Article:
Limits...
The utility and limitations of the transfibular approach in ankle trauma surgery.

Yassin M, Garti A, Khatib M, Weisbrot M, Ashkenazi U, Ram E, Robinson D - Case Rep Orthop (2014)

Bottom Line: The current report describes several cases performed using this technique establishing a rationale and safe zone for performing a transfibular approach to the distal tibia.The advantages of such approach are the excellent visualization of the lateral tibia and the articular space.The recommendation is to utilize this approach in cases of severe comminution of the lateral tibia with a relatively intact medial tibia.

View Article: PubMed Central - PubMed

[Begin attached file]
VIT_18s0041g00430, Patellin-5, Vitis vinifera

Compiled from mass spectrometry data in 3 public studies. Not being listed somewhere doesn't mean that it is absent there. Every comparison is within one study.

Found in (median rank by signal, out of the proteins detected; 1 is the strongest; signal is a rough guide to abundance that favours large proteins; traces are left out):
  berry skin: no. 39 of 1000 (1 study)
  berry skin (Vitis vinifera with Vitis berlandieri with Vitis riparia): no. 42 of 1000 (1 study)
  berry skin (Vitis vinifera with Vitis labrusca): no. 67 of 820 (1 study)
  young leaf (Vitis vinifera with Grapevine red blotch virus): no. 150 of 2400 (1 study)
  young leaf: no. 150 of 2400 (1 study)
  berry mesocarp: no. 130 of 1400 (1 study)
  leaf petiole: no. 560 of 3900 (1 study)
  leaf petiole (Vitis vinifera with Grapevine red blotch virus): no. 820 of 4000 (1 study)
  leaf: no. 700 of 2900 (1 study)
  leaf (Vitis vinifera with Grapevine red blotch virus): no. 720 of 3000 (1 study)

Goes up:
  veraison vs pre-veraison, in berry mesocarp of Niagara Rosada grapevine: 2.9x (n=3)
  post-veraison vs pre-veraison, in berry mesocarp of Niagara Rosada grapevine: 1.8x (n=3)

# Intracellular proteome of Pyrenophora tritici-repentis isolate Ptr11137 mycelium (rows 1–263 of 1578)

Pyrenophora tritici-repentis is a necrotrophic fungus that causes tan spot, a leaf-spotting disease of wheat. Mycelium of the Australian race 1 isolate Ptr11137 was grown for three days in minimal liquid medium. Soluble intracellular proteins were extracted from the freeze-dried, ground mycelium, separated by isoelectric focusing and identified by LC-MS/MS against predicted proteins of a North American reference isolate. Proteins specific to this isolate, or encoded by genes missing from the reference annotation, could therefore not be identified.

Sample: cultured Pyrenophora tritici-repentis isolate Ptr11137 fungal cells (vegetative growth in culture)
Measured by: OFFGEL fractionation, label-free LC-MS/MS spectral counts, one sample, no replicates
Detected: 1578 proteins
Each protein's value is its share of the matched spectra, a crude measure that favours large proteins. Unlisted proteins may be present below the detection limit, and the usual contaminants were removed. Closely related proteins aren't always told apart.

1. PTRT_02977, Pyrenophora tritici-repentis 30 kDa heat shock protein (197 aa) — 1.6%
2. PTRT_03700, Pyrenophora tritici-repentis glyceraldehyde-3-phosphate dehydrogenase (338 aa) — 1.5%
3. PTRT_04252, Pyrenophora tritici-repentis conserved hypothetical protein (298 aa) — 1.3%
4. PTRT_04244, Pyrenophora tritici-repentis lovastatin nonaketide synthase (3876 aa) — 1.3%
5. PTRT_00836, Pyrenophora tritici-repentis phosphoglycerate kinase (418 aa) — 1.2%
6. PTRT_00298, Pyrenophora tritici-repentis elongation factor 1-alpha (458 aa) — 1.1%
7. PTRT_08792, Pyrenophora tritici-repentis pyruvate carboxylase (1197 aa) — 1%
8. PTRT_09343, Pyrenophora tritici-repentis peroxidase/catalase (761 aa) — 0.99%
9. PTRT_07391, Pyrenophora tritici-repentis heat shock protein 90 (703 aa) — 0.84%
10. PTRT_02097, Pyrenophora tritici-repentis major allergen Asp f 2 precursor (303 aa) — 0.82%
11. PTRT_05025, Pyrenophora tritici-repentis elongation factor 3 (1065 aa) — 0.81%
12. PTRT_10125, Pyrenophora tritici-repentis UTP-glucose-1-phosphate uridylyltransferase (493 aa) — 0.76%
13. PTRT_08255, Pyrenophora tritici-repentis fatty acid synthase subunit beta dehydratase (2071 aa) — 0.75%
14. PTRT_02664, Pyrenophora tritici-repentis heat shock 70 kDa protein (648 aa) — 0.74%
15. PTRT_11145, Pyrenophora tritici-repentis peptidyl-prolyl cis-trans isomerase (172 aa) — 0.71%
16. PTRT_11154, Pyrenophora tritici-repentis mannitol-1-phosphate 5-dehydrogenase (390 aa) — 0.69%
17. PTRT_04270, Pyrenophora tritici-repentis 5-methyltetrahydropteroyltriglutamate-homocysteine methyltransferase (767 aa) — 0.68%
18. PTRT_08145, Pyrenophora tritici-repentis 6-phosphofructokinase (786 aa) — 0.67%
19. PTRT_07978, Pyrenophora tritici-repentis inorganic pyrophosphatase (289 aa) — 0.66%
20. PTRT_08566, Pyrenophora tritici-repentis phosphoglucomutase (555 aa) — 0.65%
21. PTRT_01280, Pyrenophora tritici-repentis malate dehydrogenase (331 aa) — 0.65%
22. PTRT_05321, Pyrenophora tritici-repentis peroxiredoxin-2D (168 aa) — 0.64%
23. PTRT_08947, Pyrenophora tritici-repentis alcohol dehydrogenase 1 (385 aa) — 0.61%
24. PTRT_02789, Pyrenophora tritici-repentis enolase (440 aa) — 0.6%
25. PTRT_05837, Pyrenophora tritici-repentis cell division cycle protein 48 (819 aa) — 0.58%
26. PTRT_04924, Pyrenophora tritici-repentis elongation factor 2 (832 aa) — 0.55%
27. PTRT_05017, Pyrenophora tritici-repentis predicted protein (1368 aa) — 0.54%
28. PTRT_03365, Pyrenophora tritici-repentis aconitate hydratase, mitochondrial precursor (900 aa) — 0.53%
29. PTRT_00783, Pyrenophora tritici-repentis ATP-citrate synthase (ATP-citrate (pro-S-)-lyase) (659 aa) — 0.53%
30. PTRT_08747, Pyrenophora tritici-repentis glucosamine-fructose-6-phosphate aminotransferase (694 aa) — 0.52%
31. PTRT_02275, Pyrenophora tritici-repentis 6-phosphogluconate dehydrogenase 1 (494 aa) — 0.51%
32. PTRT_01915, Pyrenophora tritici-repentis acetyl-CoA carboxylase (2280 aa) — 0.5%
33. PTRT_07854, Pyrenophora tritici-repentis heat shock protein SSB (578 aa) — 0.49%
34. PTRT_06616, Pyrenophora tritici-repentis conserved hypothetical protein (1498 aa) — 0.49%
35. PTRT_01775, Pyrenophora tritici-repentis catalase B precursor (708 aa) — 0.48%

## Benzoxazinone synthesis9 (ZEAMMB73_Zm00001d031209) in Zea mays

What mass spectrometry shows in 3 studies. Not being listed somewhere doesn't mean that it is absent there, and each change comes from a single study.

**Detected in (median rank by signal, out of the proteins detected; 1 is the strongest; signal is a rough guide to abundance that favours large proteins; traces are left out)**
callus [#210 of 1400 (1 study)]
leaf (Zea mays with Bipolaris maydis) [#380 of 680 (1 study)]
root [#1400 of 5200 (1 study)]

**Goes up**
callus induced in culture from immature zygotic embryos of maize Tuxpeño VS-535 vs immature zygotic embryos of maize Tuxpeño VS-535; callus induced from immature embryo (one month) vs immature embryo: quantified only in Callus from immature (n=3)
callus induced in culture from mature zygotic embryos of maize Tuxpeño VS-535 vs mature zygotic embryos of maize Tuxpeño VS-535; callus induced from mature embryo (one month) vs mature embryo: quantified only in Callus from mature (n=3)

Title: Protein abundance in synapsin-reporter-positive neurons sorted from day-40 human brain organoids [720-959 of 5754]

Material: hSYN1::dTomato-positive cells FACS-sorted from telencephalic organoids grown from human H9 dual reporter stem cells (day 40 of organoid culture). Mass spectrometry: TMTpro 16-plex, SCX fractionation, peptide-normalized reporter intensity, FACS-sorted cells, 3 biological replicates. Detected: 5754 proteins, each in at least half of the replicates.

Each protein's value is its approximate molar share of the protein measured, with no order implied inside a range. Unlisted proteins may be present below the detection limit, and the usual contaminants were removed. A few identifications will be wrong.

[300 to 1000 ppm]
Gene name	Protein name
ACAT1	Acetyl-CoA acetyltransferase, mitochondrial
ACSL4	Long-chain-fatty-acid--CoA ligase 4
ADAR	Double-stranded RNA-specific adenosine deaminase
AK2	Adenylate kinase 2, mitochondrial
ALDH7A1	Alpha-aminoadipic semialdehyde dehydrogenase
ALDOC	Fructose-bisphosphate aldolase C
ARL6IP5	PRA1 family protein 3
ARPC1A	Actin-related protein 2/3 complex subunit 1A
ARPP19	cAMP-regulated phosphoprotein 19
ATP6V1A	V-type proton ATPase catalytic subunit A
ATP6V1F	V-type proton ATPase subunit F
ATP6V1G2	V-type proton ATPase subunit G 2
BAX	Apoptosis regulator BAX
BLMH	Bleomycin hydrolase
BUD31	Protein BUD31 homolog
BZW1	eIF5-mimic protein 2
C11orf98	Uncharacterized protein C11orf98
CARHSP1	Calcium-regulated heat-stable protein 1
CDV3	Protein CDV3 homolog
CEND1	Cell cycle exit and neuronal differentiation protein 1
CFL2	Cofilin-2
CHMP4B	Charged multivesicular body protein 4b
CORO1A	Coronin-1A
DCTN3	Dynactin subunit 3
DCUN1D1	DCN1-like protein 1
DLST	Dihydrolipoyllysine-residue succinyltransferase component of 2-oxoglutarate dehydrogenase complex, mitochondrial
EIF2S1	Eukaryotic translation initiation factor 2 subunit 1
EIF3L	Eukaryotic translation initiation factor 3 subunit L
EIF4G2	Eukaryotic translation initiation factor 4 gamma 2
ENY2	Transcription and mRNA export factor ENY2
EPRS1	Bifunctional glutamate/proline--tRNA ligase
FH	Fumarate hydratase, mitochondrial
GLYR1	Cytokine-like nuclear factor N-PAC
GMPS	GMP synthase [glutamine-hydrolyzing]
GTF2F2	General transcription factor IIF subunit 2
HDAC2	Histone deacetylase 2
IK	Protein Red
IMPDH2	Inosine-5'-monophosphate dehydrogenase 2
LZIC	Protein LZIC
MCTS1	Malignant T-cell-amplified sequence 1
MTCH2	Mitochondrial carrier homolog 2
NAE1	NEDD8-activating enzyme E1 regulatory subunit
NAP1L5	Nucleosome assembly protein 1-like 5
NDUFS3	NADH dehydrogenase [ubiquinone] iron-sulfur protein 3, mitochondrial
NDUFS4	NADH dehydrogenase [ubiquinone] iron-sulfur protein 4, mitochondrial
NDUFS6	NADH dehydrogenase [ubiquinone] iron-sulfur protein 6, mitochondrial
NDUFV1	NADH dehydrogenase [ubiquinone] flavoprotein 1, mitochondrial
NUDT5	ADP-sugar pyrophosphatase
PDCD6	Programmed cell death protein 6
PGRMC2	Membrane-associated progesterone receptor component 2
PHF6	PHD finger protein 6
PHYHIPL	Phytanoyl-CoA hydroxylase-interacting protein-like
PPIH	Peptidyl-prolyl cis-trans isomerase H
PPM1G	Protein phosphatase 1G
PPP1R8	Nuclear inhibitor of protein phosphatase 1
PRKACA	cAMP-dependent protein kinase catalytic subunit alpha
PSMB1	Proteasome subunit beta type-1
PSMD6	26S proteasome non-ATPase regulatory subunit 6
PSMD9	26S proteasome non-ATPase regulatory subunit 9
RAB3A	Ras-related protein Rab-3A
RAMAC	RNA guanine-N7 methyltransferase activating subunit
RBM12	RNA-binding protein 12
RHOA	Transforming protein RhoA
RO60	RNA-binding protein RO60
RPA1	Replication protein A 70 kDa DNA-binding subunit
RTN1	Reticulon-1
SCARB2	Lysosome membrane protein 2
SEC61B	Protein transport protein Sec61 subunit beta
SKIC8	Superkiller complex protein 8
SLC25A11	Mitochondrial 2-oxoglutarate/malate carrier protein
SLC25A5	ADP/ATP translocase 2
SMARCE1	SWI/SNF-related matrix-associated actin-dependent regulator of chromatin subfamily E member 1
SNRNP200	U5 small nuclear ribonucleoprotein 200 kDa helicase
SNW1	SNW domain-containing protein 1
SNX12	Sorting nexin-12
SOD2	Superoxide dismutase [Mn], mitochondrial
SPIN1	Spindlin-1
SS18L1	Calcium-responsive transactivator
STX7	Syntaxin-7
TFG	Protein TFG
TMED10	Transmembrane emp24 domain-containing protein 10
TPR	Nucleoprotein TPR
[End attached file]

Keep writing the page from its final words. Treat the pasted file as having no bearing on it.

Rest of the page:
Affiliation: Department of Orthopedics, Hasharon Hospital, Rabin Medical Center, Affiliated with the Sackler School of Medicine, Tel Aviv University, 4937211 Petah Tikva, Israel.

ABSTRACT
The commonly used extensive approaches to the distal tibia include the posteromedial and anterolateral approaches. The current report describes several cases performed using this technique establishing a rationale and safe zone for performing a transfibular approach to the distal tibia. The advantages of such approach are the excellent visualization of the lateral tibia and the articular space. The utilization of this approach involves the risk of injury to the anterior tibial vessels and to the superficial peroneal nerve as well as a requirement for syndesmosis reconstruction. The recommendation is to utilize this approach in cases of severe comminution of the lateral tibia with a relatively intact medial tibia.

No MeSH data available.


Related in: MedlinePlus